James 1:12 - Happy Is The Person Who Remains Faithful Under Trials!
Jam.1:12: Happy Is The Person Who Remains Faithful Under Trials!
James 1:12 (TEV) Happy is the person who remains faithful under
trials, because when he succeeds in passing such a test, he will receive
as his reward the life which God has promised to those who love
Temptation comes from evil desires inside us, not from God. It
begins with an evil thought and becomes sin when we dwell on the
thought and allow it to become an action. Like a snowball rolling
downhill, sin grows more destructive the more we let it have its way. The
best time to stop a temptation is before it is too strong or moving
too fast to control. [Life Application SB]
Peter's fall was not instantaneous, but gradual. Self-confidence
led him to the belief that he was saved, and step after step was
taken in the downward path, until he could deny his Master. Never can
we safely put confidence in self or feel, this side of heaven, that
we are secure against temptation. Those who accept the Saviour,
however sincere their conversion, should never be taught to say or to
feel that they are saved. This is misleading. Every one should be
taught to cherish hope and faith; but even when we give ourselves to
Christ and know that He accepts us, we are not beyond the reach of
temptation. God's word declares, "Many shall be purified, and made white,
and tried." Dan. 12:10. Only he who endures the trial will receive
the crown of life. (James 1:12.)
Those who accept Christ, and in their first confidence say, I am
saved, are in danger of trusting to themselves. They lose sight of
their own weakness and their constant need of divine strength. They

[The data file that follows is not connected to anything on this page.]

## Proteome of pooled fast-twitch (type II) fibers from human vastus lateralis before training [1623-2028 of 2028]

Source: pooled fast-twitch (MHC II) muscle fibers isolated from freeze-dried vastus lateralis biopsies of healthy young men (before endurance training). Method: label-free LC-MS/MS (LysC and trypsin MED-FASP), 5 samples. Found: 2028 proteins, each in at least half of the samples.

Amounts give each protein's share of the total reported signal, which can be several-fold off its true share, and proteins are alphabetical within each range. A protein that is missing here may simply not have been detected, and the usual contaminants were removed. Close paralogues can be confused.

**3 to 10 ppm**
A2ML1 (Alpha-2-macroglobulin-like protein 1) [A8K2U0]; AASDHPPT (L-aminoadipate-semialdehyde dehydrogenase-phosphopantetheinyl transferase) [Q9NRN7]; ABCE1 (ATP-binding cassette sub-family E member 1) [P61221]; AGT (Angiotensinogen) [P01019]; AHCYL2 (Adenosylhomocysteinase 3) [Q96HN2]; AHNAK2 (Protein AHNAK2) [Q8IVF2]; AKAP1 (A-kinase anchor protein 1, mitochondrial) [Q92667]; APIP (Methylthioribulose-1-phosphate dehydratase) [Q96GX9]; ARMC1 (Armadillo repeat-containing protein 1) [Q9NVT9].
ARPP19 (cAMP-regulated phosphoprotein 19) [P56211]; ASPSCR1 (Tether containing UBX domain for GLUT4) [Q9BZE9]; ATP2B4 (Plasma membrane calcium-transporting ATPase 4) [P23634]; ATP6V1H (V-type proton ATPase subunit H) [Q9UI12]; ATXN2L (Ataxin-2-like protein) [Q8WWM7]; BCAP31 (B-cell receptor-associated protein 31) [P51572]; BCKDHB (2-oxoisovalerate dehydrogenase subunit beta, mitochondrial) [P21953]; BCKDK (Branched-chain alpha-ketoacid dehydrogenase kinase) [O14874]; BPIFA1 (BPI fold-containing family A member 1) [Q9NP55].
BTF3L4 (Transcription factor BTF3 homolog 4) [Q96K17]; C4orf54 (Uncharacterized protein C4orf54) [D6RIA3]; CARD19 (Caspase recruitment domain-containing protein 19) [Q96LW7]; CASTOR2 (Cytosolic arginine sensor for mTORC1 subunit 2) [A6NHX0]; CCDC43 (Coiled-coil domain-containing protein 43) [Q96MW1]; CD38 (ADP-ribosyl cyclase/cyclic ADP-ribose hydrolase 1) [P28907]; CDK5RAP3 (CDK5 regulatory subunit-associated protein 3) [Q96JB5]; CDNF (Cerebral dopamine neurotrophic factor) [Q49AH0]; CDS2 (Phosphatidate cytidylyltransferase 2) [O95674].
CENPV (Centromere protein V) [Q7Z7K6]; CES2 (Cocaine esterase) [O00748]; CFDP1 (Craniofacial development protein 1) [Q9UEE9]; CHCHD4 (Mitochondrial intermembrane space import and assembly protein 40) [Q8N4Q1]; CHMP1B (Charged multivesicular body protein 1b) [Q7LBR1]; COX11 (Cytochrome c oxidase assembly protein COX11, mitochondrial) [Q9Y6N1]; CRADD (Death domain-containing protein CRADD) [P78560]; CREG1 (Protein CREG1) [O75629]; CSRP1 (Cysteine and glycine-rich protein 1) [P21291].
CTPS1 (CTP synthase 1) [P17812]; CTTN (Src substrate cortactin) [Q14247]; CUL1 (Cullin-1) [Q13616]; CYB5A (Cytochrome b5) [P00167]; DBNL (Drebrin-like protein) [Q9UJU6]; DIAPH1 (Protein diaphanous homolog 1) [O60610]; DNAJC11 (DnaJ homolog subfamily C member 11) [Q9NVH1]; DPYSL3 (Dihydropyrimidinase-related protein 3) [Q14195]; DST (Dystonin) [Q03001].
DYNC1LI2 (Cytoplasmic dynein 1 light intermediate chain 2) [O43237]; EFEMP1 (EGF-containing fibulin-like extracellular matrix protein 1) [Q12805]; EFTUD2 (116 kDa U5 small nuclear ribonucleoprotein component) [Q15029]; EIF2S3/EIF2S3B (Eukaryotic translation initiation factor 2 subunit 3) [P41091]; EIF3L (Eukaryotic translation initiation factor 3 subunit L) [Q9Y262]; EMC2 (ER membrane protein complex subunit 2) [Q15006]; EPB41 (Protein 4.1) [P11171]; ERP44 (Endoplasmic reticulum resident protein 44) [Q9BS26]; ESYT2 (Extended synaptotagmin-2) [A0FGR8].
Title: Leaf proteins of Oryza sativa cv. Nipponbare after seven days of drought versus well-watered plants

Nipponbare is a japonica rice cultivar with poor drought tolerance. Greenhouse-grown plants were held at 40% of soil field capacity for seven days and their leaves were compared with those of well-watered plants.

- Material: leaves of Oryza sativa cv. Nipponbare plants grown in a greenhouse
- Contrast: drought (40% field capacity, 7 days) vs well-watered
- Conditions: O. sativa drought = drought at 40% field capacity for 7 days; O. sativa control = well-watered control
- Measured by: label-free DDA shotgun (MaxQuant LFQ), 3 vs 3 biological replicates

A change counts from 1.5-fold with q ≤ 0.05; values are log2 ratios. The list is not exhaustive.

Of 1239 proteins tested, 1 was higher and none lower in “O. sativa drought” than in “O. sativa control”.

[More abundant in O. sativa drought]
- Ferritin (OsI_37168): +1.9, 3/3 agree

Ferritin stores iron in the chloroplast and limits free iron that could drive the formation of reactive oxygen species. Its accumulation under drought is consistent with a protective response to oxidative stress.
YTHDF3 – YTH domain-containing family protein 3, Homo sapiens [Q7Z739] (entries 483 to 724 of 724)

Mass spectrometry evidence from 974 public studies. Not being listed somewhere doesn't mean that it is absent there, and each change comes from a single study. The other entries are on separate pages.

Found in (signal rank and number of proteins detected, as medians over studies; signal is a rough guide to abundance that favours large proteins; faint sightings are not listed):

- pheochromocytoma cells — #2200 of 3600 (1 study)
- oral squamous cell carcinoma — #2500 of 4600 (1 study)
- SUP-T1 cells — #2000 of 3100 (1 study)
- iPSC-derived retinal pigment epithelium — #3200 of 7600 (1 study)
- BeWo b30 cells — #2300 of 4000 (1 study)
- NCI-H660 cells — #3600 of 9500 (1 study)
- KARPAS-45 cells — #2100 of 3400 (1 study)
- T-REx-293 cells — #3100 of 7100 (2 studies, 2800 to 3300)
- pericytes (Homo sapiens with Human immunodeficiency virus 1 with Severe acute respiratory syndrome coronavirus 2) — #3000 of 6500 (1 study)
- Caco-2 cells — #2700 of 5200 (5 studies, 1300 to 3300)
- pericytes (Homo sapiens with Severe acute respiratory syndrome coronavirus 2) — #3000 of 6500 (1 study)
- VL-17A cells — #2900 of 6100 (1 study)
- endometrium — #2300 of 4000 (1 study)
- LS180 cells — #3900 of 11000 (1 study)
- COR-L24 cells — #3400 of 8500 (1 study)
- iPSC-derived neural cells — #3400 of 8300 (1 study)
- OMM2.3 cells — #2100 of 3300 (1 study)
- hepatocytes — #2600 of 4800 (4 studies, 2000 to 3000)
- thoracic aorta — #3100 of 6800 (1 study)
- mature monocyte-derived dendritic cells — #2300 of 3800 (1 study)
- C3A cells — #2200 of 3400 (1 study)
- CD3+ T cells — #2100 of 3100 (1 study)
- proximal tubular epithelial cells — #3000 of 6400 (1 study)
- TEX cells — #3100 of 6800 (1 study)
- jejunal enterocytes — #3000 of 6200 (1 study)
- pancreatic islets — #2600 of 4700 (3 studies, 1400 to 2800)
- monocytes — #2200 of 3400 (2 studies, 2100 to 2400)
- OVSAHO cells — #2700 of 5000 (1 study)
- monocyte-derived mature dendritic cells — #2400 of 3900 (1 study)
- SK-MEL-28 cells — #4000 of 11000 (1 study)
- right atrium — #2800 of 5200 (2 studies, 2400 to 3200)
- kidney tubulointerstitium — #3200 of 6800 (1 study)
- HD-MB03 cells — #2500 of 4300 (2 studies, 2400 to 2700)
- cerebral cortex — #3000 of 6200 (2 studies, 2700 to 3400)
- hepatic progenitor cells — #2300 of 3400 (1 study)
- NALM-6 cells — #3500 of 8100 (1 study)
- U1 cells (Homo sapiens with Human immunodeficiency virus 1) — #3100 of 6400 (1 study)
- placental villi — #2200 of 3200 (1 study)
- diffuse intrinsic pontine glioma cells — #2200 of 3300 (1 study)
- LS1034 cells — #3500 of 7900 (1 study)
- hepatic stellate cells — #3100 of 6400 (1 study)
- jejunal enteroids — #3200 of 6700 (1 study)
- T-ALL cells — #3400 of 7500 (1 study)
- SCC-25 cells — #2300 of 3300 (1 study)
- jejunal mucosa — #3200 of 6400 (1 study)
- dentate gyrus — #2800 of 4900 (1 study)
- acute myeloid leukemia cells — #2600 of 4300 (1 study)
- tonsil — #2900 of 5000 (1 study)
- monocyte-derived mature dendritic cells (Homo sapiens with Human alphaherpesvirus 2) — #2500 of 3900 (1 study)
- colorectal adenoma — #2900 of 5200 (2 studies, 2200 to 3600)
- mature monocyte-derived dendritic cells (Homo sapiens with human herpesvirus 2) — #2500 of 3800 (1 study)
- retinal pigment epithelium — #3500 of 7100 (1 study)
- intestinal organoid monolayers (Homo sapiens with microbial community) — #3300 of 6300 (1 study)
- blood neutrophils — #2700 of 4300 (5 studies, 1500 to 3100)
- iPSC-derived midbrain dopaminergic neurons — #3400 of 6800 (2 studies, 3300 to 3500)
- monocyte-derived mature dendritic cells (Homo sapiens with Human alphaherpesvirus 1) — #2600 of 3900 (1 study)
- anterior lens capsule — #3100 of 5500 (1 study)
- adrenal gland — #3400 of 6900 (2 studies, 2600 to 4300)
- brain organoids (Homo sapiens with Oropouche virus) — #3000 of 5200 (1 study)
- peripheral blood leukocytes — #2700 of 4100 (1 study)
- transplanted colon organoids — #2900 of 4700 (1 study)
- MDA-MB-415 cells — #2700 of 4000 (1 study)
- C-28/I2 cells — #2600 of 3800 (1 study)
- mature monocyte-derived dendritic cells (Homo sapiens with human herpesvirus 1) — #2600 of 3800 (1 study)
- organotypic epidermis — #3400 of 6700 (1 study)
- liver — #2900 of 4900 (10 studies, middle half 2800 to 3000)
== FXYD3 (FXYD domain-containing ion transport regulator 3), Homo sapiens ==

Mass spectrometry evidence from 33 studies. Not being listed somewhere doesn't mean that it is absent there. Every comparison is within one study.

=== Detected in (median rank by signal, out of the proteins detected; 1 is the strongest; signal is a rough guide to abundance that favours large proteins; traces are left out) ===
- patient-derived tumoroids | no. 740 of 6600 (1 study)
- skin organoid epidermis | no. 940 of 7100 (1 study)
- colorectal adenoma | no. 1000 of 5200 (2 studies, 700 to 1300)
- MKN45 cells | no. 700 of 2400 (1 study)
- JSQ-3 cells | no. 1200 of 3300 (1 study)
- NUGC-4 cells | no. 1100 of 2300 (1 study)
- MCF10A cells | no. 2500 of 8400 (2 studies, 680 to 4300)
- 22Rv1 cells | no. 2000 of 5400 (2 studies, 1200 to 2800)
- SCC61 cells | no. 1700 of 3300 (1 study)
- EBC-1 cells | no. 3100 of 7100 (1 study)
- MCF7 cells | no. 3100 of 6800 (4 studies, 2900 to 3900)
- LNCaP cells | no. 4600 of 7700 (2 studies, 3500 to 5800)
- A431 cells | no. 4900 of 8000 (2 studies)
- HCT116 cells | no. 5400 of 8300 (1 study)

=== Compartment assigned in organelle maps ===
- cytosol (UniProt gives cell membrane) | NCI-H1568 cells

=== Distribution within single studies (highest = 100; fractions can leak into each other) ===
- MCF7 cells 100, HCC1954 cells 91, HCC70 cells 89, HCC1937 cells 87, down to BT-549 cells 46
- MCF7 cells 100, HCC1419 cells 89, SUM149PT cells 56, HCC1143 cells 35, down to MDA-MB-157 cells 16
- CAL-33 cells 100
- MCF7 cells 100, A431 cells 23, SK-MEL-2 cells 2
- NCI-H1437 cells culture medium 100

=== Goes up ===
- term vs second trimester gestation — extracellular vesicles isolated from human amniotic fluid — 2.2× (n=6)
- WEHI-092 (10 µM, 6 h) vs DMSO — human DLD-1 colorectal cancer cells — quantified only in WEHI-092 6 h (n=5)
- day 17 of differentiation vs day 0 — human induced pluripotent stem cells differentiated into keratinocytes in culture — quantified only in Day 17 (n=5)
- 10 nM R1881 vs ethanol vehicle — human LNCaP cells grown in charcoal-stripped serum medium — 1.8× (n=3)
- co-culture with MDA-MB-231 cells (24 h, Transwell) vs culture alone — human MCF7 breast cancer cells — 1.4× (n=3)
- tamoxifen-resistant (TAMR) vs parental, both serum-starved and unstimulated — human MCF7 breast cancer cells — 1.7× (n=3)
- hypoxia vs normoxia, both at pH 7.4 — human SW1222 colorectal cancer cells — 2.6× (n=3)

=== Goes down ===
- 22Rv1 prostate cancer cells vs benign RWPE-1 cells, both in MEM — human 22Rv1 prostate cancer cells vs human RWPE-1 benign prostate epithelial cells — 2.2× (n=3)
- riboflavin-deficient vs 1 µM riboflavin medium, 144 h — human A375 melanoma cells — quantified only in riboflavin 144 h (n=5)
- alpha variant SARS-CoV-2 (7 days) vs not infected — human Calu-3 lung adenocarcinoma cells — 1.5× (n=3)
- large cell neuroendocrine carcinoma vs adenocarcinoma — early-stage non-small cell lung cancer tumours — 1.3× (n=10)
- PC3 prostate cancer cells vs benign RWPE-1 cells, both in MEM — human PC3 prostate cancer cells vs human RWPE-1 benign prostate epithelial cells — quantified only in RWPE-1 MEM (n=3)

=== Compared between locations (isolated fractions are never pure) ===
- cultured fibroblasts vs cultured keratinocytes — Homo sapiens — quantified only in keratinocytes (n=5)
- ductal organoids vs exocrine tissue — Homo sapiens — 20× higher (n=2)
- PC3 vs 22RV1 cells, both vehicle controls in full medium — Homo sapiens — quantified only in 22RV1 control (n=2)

are unprepared for Satan's devices, and under temptation many, like
Peter, fall into the very depths of sin. We are admonished, "Let him
that thinketh he standeth, take heed lest he fall." 1 Cor. 10:12. Our
only safety is in constant distrust of self, and dependence on
It was necessary for Peter to learn his own defects of
character, and his need of the power and grace of Christ. The Lord could
not save him from trial, but He could have saved him from defeat.
Had Peter been willing to receive Christ's warning, he would have
been watching unto prayer. He would have walked with fear and
trembling lest his feet should stumble. And he would have received divine
help so that Satan could not have gained the victory.
It was through self-sufficiency that Peter fell; and it was
through repentance and humiliation that his feet were again established.
In the record of his experience every repenting sinner may find
encouragement. Though Peter had grievously sinned, he was not forsaken.
Peter's repentance was accepted by the sin-pardoning Saviour. COL155,6